Charity Camel Trek  

Using our own two feet and camels to raise money for non-for-profit organisations close to heart

Tara Lea,  Adventuer Inspirational Speaker

 

Noah's Story

The 'Why" of the Camel's for Cuddles Charity Camel Trek

Death is a stab in the heart and a shock to the body, regardless if its an expected death or unexpected. 

On the flip side it can be a soul enriching experience.

Noah, born on an early morning in summer, December 16th 2015, passed on December 19th 2015. Entirely grateful that you held on for four days so we could tell you how much we love you!

My name is Tara Lea, I come from a rural town in East Gippsland, Victoria, Australia. Russell (my life partner) and I built a 'camel business' over the past 4 years and live on a small camel farm in Nicholson. We're self employed and include our other 3 (living) children in our family business and the unique lifestyle of growing up with camels. Never could we have planned for Noah's death or thought that a child we wanted to welcome into our family and watch grow wouldn't eventuate. It's something all parents refuse to think about. "How would I cope" and our answer usually is "not at all", but the human mind and body is an amazing thing and having goals (such as this trek) and meaning behind death and why it happens has been a huge healing part in my journey (which began on 19th December 2015, on Noah's passing day).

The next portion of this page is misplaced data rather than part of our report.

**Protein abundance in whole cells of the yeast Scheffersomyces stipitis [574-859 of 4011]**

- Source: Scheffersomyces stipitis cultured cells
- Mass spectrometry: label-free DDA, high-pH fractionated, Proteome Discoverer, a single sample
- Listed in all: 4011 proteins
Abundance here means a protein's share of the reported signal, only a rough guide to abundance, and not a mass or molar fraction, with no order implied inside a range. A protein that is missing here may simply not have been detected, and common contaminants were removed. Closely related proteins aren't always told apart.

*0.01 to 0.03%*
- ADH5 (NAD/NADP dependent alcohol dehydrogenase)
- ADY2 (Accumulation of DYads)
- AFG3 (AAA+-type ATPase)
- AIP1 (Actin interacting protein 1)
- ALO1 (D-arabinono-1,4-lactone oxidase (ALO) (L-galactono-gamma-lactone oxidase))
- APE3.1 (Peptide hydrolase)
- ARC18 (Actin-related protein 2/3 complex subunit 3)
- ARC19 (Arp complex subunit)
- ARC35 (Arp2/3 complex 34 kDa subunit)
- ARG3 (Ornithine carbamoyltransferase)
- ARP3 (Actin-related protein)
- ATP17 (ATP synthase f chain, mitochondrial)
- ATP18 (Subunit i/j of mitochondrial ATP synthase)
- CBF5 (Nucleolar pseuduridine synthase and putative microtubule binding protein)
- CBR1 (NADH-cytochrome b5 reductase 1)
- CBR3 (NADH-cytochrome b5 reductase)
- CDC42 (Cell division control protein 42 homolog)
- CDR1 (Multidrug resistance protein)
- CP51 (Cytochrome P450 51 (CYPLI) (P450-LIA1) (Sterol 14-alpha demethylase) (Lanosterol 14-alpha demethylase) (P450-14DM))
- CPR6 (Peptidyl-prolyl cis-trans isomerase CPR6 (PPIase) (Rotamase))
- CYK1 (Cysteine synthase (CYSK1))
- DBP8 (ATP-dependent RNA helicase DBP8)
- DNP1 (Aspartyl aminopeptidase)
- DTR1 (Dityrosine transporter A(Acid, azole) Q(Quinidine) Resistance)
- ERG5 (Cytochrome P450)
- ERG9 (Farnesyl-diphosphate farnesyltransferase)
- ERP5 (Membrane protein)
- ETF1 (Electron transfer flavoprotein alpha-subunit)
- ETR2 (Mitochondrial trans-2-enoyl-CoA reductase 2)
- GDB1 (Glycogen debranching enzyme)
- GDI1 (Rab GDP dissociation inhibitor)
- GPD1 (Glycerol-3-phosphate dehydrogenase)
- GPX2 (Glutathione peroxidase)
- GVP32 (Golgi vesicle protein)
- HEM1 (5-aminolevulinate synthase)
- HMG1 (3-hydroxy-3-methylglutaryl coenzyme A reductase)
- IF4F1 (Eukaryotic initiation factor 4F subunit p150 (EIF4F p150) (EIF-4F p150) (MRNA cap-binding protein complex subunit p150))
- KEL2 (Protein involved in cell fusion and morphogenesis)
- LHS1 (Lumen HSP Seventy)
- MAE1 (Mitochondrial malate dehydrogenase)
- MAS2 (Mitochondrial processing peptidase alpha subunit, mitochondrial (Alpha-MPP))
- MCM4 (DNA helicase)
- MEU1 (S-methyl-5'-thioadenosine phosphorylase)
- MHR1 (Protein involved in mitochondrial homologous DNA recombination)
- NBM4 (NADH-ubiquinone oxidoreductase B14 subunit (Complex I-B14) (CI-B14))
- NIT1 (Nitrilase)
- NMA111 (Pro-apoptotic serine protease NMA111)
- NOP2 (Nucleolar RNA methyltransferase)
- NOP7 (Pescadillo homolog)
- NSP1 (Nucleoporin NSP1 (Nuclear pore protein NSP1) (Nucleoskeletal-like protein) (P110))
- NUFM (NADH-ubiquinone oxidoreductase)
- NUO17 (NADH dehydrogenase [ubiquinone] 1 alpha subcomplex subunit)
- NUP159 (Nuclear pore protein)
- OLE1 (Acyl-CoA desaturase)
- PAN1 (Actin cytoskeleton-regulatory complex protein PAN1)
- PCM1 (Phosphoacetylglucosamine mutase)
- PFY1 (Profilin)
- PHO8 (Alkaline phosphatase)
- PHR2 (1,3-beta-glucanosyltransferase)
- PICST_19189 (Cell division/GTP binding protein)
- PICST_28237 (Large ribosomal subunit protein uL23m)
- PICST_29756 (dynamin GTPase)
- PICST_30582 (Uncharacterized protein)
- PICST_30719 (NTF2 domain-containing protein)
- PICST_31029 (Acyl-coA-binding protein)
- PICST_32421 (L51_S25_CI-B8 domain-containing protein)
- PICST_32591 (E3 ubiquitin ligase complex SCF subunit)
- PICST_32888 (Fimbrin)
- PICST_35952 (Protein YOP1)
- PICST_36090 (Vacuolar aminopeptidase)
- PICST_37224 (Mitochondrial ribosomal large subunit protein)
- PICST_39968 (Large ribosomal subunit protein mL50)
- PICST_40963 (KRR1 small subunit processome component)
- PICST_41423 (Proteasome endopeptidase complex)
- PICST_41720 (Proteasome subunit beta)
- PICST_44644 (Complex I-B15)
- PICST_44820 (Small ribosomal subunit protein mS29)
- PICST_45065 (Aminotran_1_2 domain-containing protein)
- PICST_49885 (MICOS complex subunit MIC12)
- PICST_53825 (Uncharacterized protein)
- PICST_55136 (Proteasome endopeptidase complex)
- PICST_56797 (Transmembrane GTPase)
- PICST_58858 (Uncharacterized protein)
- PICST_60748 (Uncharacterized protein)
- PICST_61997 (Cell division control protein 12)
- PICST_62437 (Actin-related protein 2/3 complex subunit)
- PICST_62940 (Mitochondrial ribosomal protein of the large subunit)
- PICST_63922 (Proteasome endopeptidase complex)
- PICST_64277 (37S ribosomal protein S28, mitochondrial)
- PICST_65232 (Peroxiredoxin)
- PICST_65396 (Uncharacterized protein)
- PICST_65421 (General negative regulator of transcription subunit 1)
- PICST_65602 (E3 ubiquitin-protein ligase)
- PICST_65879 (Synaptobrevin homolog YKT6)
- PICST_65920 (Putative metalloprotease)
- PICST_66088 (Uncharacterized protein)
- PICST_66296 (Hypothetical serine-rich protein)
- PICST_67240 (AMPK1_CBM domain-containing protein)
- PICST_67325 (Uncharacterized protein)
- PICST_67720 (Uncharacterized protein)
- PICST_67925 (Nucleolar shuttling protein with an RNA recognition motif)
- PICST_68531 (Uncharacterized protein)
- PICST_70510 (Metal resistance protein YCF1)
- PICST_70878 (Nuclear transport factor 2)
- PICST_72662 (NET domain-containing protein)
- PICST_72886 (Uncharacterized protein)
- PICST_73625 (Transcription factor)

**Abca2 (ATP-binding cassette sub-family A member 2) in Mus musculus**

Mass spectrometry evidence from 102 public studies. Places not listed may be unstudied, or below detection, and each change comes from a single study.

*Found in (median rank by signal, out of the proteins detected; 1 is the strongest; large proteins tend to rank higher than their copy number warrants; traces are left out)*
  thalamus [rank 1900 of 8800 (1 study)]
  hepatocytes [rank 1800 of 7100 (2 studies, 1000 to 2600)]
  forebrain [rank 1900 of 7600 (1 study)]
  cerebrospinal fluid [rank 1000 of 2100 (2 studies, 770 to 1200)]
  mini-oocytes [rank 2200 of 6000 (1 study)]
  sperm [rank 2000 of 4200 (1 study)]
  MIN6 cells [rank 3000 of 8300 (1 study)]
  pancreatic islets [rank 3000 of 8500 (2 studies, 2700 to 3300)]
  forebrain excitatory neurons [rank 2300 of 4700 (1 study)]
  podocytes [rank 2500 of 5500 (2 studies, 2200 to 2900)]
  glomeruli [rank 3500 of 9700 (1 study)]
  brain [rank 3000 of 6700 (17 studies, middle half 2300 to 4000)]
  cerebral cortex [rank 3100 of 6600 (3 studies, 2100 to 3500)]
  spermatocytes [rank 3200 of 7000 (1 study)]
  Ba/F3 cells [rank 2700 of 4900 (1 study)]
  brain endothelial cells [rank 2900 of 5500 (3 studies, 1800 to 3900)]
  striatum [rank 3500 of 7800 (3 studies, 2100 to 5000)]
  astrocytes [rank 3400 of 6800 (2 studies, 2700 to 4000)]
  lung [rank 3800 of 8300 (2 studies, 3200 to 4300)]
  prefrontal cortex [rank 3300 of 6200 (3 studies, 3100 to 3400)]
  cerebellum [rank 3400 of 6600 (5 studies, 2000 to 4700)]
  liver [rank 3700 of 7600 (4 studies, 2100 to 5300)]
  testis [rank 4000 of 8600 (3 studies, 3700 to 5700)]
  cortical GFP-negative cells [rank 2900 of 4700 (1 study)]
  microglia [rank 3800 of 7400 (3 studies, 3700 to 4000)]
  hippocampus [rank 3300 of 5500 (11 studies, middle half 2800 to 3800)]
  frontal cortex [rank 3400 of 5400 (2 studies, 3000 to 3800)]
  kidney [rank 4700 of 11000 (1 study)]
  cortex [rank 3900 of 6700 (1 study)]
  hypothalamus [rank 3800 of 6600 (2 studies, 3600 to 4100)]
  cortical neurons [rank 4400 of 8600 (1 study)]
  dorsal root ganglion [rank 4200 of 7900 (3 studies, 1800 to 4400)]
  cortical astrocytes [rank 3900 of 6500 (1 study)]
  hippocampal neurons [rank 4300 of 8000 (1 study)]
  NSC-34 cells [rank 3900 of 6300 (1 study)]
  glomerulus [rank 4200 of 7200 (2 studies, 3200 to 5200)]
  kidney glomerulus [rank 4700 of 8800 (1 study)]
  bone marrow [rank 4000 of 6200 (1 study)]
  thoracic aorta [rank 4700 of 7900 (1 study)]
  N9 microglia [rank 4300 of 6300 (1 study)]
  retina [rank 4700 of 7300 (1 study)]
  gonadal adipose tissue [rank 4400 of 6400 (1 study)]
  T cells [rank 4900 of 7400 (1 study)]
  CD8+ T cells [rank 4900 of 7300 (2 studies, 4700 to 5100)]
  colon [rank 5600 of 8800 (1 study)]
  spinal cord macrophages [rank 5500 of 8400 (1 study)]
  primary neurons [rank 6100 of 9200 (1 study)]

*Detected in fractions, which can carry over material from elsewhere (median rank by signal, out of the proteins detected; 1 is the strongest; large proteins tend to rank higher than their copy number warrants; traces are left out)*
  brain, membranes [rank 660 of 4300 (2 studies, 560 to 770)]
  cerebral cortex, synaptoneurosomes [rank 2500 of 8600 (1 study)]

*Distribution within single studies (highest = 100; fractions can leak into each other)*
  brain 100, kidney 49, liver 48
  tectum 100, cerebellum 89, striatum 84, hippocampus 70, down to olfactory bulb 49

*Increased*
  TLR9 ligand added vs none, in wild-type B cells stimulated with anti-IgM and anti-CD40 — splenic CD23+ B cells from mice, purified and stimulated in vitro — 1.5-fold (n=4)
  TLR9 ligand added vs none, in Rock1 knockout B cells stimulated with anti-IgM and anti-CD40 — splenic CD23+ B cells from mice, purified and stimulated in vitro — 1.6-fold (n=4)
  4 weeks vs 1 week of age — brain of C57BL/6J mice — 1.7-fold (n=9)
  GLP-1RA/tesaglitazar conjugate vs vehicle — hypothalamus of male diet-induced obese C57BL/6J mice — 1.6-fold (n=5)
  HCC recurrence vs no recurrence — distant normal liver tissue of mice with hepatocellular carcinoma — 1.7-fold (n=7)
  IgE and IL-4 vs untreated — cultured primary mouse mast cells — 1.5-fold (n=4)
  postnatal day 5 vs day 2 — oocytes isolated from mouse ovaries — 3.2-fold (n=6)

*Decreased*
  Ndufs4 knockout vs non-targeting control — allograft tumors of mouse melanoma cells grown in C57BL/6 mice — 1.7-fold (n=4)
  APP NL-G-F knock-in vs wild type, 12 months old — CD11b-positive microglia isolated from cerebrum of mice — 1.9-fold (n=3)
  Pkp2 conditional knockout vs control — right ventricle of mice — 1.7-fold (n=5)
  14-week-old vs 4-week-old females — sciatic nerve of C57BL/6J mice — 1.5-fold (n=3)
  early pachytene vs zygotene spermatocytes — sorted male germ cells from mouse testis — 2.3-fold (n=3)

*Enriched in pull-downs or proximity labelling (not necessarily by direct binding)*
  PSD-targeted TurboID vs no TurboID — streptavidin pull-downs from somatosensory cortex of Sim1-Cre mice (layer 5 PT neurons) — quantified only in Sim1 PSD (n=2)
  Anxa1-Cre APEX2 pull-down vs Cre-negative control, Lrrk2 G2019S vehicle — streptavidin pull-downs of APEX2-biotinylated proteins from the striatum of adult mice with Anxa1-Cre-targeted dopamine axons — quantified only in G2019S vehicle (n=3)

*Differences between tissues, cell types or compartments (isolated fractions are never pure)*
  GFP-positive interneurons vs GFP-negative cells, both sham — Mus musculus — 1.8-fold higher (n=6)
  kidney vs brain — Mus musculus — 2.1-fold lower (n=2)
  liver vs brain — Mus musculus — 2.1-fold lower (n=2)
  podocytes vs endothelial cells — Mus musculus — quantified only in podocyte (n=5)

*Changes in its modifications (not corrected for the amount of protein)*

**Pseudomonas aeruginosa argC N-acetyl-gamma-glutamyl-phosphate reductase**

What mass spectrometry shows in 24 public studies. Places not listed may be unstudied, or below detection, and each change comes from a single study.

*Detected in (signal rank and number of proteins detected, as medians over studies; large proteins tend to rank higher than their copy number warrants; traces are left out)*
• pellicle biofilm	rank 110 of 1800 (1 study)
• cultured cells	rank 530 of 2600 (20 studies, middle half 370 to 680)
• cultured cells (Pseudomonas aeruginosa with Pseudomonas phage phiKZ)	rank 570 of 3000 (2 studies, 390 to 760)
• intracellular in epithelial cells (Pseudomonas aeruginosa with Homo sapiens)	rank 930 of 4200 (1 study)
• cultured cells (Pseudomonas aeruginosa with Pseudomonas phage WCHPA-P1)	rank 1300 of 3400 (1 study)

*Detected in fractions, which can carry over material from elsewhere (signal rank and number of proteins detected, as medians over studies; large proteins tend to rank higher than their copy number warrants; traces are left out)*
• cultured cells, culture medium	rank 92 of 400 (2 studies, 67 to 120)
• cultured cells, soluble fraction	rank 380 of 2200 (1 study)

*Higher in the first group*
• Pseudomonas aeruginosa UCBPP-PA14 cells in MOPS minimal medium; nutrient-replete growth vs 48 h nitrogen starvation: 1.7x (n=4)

I really do believe that everything happens for a reason or that we should create a 'reason' so I grasped this opportunity to extend my healing path of a broken heart to share what a cuddle cot meant to not only me, but my entire immediate family. 

Our son, Noah, experienced a traumatic birth. He suffer shoulder dystocia which is a 'freak event' when the shoulders get lodged on the pelvis, my pelvis bone, and the baby get stuck. The 'freak' part of this kind of birth is that there is no sure way of telling it could happen to 'you'. And when it's happening it's a complete medical emergency. Some cases are less serious than others, in our Noah's case it was fatal. Oxygen was starved to him as he was lodged in my pelvis. Having birthed three babies naturally and without any complications or pain relief in the past the thought of birth killing my baby never ever crossed my mind. I knew that this was what women were designed to do! I was part of a completely different world before Noah came to us. Quite an ignorant world to say the least. Yeah I knew babies die in all sorts of different circumstances, but that would never happen to ME! 
It did. My baby did die. 

Noah lived for four days on life support. He couldn't function any organ in his body on his own. His brain didn't have enough cells left to communicate with his organs. He was fighting the machines and medications that were keeping him alive. As his parents we had to listen to what he was trying to tell us. When babies are newborns it's essential to read their needs and desires. Hungry, breast feed, squirmy, need a nanny change, crying, need to be held. Simple yet demanding things they are,but I never thought I would be reading and listing to my baby asking us if we can pass him on. Turn off his support so he can go back to where he came from. Leave us behind, his longing parents that wanted to see him play with our three other children and learn from them. My 7yo daughter who desperately wanted to mother him and specifically said she couldn't wait to see him crawl. All this dreams and plans gone. To only realise that we [as humans] only ever live in hope, because there is a life force much bigger than us that has its own plans.